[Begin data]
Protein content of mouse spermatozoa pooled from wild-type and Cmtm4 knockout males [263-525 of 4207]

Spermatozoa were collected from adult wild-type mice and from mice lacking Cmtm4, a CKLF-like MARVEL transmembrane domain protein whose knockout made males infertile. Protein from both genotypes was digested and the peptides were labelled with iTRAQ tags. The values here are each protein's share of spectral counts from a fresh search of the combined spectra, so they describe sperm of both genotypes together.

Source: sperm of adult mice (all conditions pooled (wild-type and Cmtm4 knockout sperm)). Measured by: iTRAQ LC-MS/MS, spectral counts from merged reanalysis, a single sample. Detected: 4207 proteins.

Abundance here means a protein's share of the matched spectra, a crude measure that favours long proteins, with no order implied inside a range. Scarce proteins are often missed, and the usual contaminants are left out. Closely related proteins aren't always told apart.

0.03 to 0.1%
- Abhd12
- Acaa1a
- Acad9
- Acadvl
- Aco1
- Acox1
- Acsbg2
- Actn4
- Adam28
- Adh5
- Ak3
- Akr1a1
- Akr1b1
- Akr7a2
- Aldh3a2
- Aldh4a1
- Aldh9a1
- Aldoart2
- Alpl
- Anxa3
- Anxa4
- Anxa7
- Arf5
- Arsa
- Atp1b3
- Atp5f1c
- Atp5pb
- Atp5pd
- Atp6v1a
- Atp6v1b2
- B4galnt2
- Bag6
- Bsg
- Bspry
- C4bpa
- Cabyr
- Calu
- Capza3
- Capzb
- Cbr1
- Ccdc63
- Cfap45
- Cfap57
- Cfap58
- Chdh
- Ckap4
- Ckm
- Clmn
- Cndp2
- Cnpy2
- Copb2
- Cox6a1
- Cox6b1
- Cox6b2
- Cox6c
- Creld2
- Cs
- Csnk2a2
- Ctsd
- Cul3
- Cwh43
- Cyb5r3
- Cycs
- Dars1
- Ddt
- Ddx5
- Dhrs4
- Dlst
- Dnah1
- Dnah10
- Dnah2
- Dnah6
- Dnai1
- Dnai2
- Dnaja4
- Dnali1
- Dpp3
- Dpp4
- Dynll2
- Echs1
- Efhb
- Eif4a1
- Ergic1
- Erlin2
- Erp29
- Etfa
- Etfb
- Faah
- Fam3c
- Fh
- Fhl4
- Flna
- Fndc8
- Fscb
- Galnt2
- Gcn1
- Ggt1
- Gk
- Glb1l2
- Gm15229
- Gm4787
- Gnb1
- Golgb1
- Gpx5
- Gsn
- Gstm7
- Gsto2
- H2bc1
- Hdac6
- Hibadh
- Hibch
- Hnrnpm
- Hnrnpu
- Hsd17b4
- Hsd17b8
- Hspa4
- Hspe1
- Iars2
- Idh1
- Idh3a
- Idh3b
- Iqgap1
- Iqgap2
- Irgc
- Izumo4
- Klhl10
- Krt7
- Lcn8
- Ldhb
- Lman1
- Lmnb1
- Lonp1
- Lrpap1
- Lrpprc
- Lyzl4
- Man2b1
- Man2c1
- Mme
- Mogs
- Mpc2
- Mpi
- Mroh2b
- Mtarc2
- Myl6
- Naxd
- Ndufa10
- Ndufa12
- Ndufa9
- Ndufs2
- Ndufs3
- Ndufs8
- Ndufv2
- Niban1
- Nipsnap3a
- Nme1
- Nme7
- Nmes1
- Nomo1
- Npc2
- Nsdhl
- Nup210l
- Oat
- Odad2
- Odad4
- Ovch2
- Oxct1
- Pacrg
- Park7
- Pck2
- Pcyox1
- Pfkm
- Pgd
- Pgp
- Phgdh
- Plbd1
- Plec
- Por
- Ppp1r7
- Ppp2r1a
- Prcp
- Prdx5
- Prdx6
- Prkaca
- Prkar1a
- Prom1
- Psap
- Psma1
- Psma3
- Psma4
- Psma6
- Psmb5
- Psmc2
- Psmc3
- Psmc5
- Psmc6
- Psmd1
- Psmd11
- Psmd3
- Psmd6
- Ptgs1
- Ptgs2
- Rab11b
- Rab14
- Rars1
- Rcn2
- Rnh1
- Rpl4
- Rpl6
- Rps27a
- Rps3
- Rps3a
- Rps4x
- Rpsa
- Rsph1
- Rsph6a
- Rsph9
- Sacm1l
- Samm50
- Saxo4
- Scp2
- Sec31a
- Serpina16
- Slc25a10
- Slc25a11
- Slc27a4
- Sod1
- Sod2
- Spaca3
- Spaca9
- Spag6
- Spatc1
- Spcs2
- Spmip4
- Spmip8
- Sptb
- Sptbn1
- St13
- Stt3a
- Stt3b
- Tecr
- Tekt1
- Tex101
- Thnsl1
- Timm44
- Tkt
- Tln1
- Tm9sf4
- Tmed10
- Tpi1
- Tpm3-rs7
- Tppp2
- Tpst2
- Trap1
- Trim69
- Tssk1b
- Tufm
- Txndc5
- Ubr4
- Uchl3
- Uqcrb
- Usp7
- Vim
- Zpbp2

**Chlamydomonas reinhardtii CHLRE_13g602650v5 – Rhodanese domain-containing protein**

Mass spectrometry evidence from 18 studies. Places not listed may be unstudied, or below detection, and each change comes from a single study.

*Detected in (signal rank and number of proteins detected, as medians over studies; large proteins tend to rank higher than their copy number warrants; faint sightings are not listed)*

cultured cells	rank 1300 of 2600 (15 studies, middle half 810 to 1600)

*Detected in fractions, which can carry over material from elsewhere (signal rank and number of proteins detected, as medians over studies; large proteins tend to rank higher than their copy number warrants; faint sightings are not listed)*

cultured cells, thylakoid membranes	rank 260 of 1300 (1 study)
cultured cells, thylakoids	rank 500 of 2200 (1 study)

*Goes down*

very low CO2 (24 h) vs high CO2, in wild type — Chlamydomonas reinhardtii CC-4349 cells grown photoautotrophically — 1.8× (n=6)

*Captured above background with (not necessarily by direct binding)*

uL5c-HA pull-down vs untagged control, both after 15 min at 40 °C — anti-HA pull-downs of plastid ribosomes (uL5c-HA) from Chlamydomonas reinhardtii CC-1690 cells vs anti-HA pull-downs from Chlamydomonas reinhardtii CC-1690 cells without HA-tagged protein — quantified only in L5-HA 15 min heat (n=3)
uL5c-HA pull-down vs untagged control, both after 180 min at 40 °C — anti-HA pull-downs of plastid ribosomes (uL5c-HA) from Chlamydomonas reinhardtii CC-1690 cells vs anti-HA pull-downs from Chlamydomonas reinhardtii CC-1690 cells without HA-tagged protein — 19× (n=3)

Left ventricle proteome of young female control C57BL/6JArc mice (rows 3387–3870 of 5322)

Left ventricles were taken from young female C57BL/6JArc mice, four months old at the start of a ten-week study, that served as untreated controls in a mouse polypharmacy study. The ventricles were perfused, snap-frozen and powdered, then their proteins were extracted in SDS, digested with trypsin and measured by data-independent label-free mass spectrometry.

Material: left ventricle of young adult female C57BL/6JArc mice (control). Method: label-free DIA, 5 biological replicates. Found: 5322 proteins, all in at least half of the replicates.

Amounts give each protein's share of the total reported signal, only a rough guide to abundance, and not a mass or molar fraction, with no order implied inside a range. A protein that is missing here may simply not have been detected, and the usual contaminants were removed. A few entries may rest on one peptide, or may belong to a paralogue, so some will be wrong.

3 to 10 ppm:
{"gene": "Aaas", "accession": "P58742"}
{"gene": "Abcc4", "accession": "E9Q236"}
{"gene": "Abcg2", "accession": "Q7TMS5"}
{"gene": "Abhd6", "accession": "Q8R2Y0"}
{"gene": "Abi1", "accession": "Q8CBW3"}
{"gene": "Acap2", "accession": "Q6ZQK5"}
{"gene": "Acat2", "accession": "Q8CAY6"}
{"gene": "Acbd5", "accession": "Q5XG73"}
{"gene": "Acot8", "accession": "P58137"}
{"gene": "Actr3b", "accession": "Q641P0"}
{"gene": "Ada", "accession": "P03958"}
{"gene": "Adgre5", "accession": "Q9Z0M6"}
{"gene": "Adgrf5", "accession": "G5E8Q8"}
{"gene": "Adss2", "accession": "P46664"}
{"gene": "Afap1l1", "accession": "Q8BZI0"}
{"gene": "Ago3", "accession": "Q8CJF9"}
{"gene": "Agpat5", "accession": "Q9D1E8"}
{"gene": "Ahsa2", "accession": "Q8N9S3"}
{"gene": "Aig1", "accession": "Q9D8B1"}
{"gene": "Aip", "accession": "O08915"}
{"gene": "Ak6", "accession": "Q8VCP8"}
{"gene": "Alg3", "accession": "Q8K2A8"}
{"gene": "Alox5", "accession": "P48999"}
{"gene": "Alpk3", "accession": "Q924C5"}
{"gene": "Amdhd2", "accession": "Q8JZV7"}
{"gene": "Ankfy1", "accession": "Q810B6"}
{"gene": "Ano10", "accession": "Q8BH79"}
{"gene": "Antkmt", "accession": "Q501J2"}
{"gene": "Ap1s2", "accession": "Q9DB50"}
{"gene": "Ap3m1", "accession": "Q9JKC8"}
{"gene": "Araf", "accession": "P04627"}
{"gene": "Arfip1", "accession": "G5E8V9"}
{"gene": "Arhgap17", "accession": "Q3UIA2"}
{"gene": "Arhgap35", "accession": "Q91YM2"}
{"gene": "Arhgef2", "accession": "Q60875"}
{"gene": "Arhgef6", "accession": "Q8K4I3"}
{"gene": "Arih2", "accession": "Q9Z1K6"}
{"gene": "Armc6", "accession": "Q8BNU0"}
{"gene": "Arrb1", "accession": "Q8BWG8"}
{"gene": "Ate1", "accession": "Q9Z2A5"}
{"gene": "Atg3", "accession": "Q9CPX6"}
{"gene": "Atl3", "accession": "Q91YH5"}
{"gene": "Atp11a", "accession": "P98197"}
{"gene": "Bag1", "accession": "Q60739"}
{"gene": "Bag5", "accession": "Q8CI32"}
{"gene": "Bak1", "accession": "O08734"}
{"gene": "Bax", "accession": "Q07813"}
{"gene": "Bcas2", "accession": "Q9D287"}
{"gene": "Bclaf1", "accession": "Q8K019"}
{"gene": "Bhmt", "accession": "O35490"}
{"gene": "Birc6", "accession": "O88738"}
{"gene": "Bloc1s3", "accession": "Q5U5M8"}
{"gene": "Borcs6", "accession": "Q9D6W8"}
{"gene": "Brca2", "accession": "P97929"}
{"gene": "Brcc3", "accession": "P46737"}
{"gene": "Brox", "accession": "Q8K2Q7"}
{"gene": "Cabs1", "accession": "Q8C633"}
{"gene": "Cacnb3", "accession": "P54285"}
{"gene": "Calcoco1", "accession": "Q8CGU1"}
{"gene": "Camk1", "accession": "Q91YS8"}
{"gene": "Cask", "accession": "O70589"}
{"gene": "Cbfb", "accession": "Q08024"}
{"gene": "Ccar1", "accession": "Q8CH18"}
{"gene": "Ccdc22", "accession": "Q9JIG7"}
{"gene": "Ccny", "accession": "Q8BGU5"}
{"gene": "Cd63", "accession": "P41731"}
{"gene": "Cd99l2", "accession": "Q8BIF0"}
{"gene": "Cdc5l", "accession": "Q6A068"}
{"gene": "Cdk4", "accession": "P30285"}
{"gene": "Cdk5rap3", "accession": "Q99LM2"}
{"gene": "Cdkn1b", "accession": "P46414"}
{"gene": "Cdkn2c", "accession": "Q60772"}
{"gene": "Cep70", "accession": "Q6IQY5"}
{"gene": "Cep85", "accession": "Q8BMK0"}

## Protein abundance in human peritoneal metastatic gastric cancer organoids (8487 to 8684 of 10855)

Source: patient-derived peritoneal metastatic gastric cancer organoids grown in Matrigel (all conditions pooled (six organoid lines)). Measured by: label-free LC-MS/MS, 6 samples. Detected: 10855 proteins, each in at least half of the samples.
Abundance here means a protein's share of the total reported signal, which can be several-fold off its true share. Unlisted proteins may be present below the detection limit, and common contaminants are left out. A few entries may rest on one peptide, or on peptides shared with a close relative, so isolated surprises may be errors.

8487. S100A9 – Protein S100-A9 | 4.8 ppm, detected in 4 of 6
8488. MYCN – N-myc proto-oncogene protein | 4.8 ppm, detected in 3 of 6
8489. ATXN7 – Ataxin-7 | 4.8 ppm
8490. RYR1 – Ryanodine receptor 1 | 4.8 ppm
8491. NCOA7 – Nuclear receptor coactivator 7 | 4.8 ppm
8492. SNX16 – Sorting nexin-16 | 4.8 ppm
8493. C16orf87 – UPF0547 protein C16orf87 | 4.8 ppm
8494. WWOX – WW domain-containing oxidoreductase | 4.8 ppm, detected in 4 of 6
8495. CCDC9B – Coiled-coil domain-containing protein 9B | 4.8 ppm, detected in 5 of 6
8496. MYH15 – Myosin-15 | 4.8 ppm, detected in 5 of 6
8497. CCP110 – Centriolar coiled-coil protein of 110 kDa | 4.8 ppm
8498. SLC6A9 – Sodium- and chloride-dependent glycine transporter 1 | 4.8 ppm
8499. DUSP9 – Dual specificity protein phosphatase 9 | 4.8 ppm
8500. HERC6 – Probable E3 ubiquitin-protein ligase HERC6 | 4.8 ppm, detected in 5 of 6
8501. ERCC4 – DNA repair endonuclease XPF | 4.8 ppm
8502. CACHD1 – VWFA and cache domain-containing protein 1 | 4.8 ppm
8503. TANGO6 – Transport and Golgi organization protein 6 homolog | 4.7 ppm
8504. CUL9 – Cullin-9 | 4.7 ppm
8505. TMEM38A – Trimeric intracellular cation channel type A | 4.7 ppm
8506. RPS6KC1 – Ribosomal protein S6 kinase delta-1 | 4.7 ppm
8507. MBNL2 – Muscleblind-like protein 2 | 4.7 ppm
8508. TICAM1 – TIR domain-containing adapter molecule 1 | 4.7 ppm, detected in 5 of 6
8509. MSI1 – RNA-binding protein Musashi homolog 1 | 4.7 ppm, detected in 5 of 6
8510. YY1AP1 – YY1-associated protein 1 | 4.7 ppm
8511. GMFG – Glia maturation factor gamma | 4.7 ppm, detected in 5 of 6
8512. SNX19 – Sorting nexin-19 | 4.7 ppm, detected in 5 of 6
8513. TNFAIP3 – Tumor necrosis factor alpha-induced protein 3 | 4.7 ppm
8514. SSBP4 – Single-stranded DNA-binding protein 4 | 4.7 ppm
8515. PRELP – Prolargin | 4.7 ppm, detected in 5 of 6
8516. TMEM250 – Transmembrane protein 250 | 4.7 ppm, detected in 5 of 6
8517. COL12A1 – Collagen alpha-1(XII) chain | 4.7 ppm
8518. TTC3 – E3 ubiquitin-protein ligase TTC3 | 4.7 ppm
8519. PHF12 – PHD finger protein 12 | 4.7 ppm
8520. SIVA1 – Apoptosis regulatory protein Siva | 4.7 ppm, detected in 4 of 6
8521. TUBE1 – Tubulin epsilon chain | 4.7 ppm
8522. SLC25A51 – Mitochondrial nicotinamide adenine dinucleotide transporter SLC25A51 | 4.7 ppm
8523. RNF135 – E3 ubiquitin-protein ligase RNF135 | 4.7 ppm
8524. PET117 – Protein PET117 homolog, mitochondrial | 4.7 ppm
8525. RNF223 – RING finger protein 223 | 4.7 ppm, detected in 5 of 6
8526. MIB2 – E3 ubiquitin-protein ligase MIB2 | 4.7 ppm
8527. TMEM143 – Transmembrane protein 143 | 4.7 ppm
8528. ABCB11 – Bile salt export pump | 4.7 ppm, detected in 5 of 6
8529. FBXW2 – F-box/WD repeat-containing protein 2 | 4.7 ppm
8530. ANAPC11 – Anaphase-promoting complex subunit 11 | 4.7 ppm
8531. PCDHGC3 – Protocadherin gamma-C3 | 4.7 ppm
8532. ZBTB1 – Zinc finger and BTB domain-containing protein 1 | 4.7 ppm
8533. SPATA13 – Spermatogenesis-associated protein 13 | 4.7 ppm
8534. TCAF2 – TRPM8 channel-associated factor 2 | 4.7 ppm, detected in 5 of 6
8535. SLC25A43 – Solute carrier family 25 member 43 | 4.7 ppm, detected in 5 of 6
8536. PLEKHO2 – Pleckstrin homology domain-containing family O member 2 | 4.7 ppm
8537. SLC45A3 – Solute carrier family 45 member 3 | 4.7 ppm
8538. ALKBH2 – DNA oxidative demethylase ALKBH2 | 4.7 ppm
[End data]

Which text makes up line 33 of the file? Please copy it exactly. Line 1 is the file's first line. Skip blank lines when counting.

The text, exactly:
- Atp5pd